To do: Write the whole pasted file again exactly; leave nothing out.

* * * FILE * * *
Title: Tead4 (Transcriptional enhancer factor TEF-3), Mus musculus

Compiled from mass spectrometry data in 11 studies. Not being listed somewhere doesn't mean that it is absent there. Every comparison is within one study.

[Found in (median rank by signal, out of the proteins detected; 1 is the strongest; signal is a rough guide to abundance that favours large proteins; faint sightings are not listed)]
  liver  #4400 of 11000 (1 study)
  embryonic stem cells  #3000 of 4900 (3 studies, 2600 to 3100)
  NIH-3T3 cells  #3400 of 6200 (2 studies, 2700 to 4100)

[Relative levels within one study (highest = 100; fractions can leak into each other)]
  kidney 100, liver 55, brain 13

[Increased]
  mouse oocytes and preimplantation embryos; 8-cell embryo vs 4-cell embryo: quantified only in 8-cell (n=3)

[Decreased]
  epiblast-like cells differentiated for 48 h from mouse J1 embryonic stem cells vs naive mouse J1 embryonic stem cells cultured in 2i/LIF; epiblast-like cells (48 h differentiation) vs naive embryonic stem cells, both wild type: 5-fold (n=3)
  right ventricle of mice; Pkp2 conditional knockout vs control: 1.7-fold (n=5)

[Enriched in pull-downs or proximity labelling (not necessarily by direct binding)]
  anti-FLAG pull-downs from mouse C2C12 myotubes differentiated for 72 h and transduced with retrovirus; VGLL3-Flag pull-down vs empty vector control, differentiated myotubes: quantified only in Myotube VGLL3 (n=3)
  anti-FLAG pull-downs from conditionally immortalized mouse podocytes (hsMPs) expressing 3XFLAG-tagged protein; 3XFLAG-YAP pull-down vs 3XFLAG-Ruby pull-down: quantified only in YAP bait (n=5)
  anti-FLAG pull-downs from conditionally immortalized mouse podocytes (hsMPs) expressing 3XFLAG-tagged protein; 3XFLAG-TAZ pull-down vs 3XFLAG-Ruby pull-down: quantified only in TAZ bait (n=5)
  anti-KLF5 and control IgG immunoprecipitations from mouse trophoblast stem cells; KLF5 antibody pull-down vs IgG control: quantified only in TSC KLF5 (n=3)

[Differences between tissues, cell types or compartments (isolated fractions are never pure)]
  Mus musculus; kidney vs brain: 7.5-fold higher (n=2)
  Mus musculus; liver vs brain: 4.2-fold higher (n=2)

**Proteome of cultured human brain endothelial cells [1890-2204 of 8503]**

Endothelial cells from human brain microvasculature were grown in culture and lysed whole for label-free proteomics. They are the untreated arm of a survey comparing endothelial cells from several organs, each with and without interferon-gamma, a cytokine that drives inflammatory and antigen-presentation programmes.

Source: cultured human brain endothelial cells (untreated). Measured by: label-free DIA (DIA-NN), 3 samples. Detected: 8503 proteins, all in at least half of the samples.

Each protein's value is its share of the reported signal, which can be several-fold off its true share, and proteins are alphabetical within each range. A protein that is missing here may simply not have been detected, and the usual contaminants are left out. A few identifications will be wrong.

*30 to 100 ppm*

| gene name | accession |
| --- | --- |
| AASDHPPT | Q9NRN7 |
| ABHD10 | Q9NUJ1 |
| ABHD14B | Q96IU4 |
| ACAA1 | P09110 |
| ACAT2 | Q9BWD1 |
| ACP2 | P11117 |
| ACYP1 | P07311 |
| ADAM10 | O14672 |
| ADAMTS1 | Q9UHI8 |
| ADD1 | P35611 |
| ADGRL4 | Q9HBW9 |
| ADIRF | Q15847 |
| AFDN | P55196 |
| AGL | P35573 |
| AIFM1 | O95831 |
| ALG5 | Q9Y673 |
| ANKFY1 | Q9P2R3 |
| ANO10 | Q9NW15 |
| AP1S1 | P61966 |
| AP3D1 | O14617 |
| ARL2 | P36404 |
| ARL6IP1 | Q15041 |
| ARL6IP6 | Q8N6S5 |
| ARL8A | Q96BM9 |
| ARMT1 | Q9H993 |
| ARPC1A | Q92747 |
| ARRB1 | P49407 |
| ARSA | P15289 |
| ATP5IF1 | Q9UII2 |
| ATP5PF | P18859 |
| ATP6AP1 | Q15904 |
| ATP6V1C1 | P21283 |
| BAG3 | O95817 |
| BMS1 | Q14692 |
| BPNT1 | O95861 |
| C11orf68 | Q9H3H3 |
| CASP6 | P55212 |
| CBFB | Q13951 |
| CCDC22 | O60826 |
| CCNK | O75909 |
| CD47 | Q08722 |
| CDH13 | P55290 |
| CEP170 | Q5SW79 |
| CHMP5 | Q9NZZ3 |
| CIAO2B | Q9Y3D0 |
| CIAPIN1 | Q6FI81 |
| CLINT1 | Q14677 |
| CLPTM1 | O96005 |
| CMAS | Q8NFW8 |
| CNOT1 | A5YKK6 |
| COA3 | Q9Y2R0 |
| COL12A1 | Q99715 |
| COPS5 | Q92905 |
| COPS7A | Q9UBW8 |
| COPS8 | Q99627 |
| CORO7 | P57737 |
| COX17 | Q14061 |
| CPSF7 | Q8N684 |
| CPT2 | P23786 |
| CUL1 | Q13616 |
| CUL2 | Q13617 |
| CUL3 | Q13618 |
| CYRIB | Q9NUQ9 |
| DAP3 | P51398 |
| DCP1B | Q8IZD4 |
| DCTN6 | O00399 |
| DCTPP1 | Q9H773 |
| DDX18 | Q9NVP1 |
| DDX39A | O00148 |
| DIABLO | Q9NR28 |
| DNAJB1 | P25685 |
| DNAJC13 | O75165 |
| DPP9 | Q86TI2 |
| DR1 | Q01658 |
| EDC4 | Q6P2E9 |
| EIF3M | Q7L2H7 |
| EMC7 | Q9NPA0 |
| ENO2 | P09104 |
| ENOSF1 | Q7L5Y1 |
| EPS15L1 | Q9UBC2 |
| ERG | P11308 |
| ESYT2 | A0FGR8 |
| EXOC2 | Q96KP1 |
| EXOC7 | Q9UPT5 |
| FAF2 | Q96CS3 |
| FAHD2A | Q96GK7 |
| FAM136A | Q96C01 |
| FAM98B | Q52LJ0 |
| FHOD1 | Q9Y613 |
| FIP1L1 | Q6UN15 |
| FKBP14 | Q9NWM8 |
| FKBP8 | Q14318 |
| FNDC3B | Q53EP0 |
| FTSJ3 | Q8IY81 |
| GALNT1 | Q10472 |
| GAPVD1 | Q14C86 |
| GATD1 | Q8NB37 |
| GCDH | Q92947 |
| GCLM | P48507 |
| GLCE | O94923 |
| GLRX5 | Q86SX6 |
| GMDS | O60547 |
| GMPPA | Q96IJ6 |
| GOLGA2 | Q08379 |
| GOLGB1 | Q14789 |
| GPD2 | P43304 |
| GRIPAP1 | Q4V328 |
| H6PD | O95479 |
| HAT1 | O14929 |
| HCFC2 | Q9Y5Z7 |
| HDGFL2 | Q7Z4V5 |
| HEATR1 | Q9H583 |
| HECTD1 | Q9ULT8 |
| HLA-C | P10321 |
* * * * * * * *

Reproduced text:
Title: Tead4 (Transcriptional enhancer factor TEF-3), Mus musculus

Compiled from mass spectrometry data in 11 studies. Not being listed somewhere doesn't mean that it is absent there. Every comparison is within one study.

[Found in (median rank by signal, out of the proteins detected; 1 is the strongest; signal is a rough guide to abundance that favours large proteins; faint sightings are not listed)]
  liver  #4400 of 11000 (1 study)
  embryonic stem cells  #3000 of 4900 (3 studies, 2600 to 3100)
  NIH-3T3 cells  #3400 of 6200 (2 studies, 2700 to 4100)

[Relative levels within one study (highest = 100; fractions can leak into each other)]
  kidney 100, liver 55, brain 13

[Increased]
  mouse oocytes and preimplantation embryos; 8-cell embryo vs 4-cell embryo: quantified only in 8-cell (n=3)

[Decreased]
  epiblast-like cells differentiated for 48 h from mouse J1 embryonic stem cells vs naive mouse J1 embryonic stem cells cultured in 2i/LIF; epiblast-like cells (48 h differentiation) vs naive embryonic stem cells, both wild type: 5-fold (n=3)
  right ventricle of mice; Pkp2 conditional knockout vs control: 1.7-fold (n=5)

[Enriched in pull-downs or proximity labelling (not necessarily by direct binding)]
  anti-FLAG pull-downs from mouse C2C12 myotubes differentiated for 72 h and transduced with retrovirus; VGLL3-Flag pull-down vs empty vector control, differentiated myotubes: quantified only in Myotube VGLL3 (n=3)
  anti-FLAG pull-downs from conditionally immortalized mouse podocytes (hsMPs) expressing 3XFLAG-tagged protein; 3XFLAG-YAP pull-down vs 3XFLAG-Ruby pull-down: quantified only in YAP bait (n=5)
  anti-FLAG pull-downs from conditionally immortalized mouse podocytes (hsMPs) expressing 3XFLAG-tagged protein; 3XFLAG-TAZ pull-down vs 3XFLAG-Ruby pull-down: quantified only in TAZ bait (n=5)
  anti-KLF5 and control IgG immunoprecipitations from mouse trophoblast stem cells; KLF5 antibody pull-down vs IgG control: quantified only in TSC KLF5 (n=3)

[Differences between tissues, cell types or compartments (isolated fractions are never pure)]
  Mus musculus; kidney vs brain: 7.5-fold higher (n=2)
  Mus musculus; liver vs brain: 4.2-fold higher (n=2)

**Proteome of cultured human brain endothelial cells [1890-2204 of 8503]**

Endothelial cells from human brain microvasculature were grown in culture and lysed whole for label-free proteomics. They are the untreated arm of a survey comparing endothelial cells from several organs, each with and without interferon-gamma, a cytokine that drives inflammatory and antigen-presentation programmes.

Source: cultured human brain endothelial cells (untreated). Measured by: label-free DIA (DIA-NN), 3 samples. Detected: 8503 proteins, all in at least half of the samples.

Each protein's value is its share of the reported signal, which can be several-fold off its true share, and proteins are alphabetical within each range. A protein that is missing here may simply not have been detected, and the usual contaminants are left out. A few identifications will be wrong.

*30 to 100 ppm*

| gene name | accession |
| --- | --- |
| AASDHPPT | Q9NRN7 |
| ABHD10 | Q9NUJ1 |
| ABHD14B | Q96IU4 |
| ACAA1 | P09110 |
| ACAT2 | Q9BWD1 |
| ACP2 | P11117 |
| ACYP1 | P07311 |
| ADAM10 | O14672 |
| ADAMTS1 | Q9UHI8 |
| ADD1 | P35611 |
| ADGRL4 | Q9HBW9 |
| ADIRF | Q15847 |
| AFDN | P55196 |
| AGL | P35573 |
| AIFM1 | O95831 |
| ALG5 | Q9Y673 |
| ANKFY1 | Q9P2R3 |
| ANO10 | Q9NW15 |
| AP1S1 | P61966 |
| AP3D1 | O14617 |
| ARL2 | P36404 |
| ARL6IP1 | Q15041 |
| ARL6IP6 | Q8N6S5 |
| ARL8A | Q96BM9 |
| ARMT1 | Q9H993 |
| ARPC1A | Q92747 |
| ARRB1 | P49407 |
| ARSA | P15289 |
| ATP5IF1 | Q9UII2 |
| ATP5PF | P18859 |
| ATP6AP1 | Q15904 |
| ATP6V1C1 | P21283 |
| BAG3 | O95817 |
| BMS1 | Q14692 |
| BPNT1 | O95861 |
| C11orf68 | Q9H3H3 |
| CASP6 | P55212 |
| CBFB | Q13951 |
| CCDC22 | O60826 |
| CCNK | O75909 |
| CD47 | Q08722 |
| CDH13 | P55290 |
| CEP170 | Q5SW79 |
| CHMP5 | Q9NZZ3 |
| CIAO2B | Q9Y3D0 |
| CIAPIN1 | Q6FI81 |
| CLINT1 | Q14677 |
| CLPTM1 | O96005 |
| CMAS | Q8NFW8 |
| CNOT1 | A5YKK6 |
| COA3 | Q9Y2R0 |
| COL12A1 | Q99715 |
| COPS5 | Q92905 |
| COPS7A | Q9UBW8 |
| COPS8 | Q99627 |
| CORO7 | P57737 |
| COX17 | Q14061 |
| CPSF7 | Q8N684 |
| CPT2 | P23786 |
| CUL1 | Q13616 |
| CUL2 | Q13617 |
| CUL3 | Q13618 |
| CYRIB | Q9NUQ9 |
| DAP3 | P51398 |
| DCP1B | Q8IZD4 |
| DCTN6 | O00399 |
| DCTPP1 | Q9H773 |
| DDX18 | Q9NVP1 |
| DDX39A | O00148 |
| DIABLO | Q9NR28 |
| DNAJB1 | P25685 |
| DNAJC13 | O75165 |
| DPP9 | Q86TI2 |
| DR1 | Q01658 |
| EDC4 | Q6P2E9 |
| EIF3M | Q7L2H7 |
| EMC7 | Q9NPA0 |
| ENO2 | P09104 |
| ENOSF1 | Q7L5Y1 |
| EPS15L1 | Q9UBC2 |
| ERG | P11308 |
| ESYT2 | A0FGR8 |
| EXOC2 | Q96KP1 |
| EXOC7 | Q9UPT5 |
| FAF2 | Q96CS3 |
| FAHD2A | Q96GK7 |
| FAM136A | Q96C01 |
| FAM98B | Q52LJ0 |
| FHOD1 | Q9Y613 |
| FIP1L1 | Q6UN15 |
| FKBP14 | Q9NWM8 |
| FKBP8 | Q14318 |
| FNDC3B | Q53EP0 |
| FTSJ3 | Q8IY81 |
| GALNT1 | Q10472 |
| GAPVD1 | Q14C86 |
| GATD1 | Q8NB37 |
| GCDH | Q92947 |
| GCLM | P48507 |
| GLCE | O94923 |
| GLRX5 | Q86SX6 |
| GMDS | O60547 |
| GMPPA | Q96IJ6 |
| GOLGA2 | Q08379 |
| GOLGB1 | Q14789 |
| GPD2 | P43304 |
| GRIPAP1 | Q4V328 |
| H6PD | O95479 |
| HAT1 | O14929 |
| HCFC2 | Q9Y5Z7 |
| HDGFL2 | Q7Z4V5 |
| HEATR1 | Q9H583 |
| HECTD1 | Q9ULT8 |
| HLA-C | P10321 |